Have you ever made a sacrifice for someone and unexpectedly received much more in return? Has someone made such a sacrifice for you? Do you believe in your inner voice? Have you ever followed your inner voice when no one else believed in your intuition? Do you have some new authors and titles that you can't wait to explore in the new year? What is the upcoming book or book series that you most anticipate? To start you off with some food for thought and great reads, I am sharing Mama's recipes and some "Elvis-themed" books.

FIT FOR A KING is my favorite of all my "Elvis" books. This book is overflowing with recipes, photos, inside information and wonderful, sweet memories. FIT FOR A KING was put together with thoughtfulness and sincerity. So many of the other books about Elvis are just an excuse to use his name and image. If you like music, food, nostalgia, and most of all, Elvis himself, then you will truly appreciate FIT FOR A KING. Review >>>

GRACELAND'S TABLE is filled with amazing personal stories, beautiful photos, touching and humorous insights, and an astounding variety of recipes. The food is fabulous--ranging from down-home good cookin' to creative culinary delights! I am Southern to the bone. I have loved Elvis since I was a little girl. For almost 50 years, I lived with a legendary Elvis fan--my Mama! "Graceland's Table" proudly resides among my collection of Elvis memorabilia. Good cookin' tonight!!! Review >>>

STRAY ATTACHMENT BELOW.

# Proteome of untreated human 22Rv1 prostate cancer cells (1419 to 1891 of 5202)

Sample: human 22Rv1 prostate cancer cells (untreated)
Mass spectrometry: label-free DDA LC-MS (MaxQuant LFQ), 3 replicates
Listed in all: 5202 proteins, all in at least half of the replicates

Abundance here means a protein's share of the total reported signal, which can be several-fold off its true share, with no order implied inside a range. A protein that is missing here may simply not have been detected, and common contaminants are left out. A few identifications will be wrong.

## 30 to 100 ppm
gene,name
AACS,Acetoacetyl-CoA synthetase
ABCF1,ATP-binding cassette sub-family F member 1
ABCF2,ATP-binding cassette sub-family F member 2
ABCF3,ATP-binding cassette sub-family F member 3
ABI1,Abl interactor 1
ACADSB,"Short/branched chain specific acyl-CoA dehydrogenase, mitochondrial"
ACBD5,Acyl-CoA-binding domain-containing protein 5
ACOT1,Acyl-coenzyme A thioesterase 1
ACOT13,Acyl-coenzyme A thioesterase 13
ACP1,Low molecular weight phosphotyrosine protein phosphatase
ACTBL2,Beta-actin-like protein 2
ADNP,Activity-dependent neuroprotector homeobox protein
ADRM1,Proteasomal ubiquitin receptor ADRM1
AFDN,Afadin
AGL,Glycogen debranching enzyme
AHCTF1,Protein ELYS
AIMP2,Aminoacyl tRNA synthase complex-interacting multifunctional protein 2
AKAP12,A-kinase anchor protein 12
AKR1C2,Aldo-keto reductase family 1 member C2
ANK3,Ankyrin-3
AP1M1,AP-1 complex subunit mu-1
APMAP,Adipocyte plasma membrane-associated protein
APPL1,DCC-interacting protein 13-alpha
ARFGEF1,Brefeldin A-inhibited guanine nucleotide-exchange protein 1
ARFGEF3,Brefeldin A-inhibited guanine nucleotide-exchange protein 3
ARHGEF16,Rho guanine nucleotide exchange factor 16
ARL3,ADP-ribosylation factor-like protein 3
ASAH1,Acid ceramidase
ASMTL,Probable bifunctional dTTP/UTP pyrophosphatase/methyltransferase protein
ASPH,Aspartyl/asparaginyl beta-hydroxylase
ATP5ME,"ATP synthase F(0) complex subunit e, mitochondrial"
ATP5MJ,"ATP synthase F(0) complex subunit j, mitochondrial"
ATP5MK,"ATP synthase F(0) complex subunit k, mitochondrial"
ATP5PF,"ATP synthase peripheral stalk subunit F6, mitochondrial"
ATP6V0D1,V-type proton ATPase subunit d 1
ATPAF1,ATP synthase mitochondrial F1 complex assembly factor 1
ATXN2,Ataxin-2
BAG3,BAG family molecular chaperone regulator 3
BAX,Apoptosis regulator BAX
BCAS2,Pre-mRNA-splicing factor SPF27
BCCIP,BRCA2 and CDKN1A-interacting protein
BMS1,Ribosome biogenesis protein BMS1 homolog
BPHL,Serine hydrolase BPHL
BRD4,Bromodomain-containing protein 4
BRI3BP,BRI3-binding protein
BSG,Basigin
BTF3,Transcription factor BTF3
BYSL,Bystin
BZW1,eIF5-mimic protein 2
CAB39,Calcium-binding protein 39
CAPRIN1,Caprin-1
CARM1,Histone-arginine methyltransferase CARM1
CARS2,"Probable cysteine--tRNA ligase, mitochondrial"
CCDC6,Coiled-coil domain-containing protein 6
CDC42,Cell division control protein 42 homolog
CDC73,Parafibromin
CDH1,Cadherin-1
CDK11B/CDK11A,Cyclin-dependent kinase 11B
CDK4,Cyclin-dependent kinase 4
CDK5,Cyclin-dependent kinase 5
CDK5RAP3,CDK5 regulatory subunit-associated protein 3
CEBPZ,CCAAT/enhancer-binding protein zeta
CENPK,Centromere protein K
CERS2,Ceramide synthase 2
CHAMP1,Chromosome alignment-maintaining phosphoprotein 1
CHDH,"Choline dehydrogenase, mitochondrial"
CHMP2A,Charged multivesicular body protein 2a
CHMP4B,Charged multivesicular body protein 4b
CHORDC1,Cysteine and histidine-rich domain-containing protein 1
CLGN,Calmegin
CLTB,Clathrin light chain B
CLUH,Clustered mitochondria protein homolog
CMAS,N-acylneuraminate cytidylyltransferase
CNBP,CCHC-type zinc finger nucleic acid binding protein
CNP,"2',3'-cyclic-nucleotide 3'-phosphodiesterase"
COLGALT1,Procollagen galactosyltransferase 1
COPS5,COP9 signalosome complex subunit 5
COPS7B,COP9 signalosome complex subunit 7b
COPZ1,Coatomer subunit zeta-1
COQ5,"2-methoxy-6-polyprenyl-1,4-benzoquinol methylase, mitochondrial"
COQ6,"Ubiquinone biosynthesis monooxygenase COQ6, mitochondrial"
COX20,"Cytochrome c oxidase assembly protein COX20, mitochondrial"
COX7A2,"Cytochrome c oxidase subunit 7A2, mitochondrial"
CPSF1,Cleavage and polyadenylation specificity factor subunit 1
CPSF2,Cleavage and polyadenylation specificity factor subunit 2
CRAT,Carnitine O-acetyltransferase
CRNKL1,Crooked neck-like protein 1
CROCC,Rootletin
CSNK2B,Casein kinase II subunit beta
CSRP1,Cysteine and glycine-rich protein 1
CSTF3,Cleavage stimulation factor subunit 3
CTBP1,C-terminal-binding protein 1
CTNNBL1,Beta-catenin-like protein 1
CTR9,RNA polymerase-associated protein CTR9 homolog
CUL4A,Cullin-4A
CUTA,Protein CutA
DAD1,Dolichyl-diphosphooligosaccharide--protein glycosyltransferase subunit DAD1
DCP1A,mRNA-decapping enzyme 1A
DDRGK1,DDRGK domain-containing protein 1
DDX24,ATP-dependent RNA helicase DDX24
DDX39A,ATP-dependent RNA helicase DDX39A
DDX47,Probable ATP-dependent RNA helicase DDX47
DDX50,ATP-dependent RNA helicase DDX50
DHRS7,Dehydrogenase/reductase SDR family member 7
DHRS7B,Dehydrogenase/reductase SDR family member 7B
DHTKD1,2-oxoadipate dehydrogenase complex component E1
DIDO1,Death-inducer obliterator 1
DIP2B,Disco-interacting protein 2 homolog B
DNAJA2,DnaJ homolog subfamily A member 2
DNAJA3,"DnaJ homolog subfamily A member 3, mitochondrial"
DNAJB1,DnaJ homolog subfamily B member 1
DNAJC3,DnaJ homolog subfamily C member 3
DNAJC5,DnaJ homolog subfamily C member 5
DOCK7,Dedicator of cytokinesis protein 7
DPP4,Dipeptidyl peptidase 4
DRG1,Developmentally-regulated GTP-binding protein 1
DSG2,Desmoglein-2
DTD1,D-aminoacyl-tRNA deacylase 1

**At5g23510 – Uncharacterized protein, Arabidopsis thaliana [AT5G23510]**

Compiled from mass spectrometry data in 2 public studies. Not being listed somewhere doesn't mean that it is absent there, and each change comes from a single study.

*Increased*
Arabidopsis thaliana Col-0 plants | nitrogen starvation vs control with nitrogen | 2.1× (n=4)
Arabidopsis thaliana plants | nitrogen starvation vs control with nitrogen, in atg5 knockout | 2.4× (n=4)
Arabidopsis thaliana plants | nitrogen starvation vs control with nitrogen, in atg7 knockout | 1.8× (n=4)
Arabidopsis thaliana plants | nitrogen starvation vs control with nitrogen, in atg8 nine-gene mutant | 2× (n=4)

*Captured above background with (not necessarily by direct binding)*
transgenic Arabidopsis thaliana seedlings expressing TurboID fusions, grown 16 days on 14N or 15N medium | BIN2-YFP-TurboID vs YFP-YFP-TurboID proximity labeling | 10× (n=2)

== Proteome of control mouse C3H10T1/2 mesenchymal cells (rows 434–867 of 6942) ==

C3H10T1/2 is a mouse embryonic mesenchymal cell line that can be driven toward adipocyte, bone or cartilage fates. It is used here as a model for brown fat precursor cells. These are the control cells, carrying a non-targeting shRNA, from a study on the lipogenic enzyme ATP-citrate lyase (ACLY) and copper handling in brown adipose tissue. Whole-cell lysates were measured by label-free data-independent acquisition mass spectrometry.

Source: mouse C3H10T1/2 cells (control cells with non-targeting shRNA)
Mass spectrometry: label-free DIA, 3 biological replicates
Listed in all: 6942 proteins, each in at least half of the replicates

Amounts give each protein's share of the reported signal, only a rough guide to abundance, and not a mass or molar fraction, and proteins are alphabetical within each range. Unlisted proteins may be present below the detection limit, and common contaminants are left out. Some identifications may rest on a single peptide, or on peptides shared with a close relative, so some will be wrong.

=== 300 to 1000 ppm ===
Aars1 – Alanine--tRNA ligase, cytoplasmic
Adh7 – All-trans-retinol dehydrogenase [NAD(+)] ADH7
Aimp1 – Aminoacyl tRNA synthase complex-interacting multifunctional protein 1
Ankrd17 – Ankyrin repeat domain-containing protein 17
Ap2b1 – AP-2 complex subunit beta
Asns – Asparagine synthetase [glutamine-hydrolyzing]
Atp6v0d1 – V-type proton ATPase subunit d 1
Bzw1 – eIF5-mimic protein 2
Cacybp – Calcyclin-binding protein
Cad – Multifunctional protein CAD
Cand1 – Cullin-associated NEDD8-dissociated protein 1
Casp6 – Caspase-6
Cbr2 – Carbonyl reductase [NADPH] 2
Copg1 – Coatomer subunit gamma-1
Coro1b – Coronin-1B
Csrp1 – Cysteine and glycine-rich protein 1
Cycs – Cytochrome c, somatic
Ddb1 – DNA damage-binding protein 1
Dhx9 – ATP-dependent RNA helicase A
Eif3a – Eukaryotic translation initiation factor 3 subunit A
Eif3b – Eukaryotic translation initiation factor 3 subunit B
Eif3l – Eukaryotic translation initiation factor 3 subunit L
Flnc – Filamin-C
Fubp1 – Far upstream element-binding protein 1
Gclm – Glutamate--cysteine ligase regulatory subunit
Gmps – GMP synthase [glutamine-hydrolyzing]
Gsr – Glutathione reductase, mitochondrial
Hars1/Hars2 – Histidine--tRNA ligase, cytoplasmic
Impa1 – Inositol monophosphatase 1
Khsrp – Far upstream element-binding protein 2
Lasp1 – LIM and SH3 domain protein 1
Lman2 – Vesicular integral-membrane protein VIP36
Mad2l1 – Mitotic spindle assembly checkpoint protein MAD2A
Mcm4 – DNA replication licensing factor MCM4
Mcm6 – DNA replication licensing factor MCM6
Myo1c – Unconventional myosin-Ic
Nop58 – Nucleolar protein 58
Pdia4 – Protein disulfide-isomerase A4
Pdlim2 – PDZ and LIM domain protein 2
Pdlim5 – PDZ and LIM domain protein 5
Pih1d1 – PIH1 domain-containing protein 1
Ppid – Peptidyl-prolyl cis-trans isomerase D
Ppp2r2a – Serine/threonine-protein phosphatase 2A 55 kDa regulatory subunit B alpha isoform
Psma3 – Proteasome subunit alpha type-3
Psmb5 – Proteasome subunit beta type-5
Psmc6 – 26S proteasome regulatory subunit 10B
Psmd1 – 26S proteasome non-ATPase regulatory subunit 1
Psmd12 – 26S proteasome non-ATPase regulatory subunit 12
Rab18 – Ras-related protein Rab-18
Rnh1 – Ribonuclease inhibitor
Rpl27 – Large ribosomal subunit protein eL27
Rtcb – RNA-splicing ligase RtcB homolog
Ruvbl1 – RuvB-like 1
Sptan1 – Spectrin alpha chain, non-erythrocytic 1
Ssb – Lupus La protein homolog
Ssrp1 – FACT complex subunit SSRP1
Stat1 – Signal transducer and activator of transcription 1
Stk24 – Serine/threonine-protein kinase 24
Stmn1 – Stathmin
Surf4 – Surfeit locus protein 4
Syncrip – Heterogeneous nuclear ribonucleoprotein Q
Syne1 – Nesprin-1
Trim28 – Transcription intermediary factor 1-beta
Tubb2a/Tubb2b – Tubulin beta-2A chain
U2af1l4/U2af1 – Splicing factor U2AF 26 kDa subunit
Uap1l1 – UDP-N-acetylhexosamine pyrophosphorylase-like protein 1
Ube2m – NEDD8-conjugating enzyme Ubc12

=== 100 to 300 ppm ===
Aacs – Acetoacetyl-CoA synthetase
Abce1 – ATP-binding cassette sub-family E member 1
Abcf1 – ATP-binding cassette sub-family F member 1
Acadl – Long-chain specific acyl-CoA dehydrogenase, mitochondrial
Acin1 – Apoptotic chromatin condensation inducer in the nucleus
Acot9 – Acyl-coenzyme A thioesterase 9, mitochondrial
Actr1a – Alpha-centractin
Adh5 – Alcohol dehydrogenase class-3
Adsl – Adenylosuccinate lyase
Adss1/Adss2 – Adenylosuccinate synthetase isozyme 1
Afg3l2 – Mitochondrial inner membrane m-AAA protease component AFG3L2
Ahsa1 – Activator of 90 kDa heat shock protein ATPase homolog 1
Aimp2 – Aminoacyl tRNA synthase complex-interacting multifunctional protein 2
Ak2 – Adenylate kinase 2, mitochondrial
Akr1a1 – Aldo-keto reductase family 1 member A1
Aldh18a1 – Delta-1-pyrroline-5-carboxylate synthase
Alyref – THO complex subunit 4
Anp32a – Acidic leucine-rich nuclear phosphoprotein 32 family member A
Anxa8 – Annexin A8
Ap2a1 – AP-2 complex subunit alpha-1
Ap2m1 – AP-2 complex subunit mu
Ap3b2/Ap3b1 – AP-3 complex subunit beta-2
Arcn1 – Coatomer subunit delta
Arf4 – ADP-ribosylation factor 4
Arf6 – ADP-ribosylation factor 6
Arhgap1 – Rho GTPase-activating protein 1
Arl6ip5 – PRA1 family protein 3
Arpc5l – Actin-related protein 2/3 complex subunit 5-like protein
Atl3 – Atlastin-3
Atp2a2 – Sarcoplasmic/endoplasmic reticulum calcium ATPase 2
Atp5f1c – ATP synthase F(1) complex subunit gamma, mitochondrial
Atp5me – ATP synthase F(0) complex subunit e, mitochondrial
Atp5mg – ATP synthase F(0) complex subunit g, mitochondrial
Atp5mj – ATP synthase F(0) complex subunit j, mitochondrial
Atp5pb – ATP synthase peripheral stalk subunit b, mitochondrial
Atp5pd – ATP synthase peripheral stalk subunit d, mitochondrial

EXPOSURE: This fun and involving romantic suspense story from Susan Andersen features a hunky hero with a hook--that's right, one hand and one hook. Sheriff Elvis Donnelly (we need more heroes named Elvis) is six-feet-six of solid muscle with laser-blue eyes and thick, dark hair. He also has a metal hook in place of one hand, and an angry, jagged scar on his handsome face. Review >>>

Elvis by the PresleysELVIS BY THE PRESLEYS  reveals life at Graceland like never before. We witness the arc of his love affair with Priscilla; Elvis as a father to his adored Lisa Marie; his obsessions and passions; and the strength of his musical legacy, which continues unabated to this day. There are Christmas cards here, too; contracts and invoices; selections from Lisa Marie’s childhood scrapbook; and even a picture of the champagne bottle (signed) from Elvis and Priscilla’s wedding." Read more >>>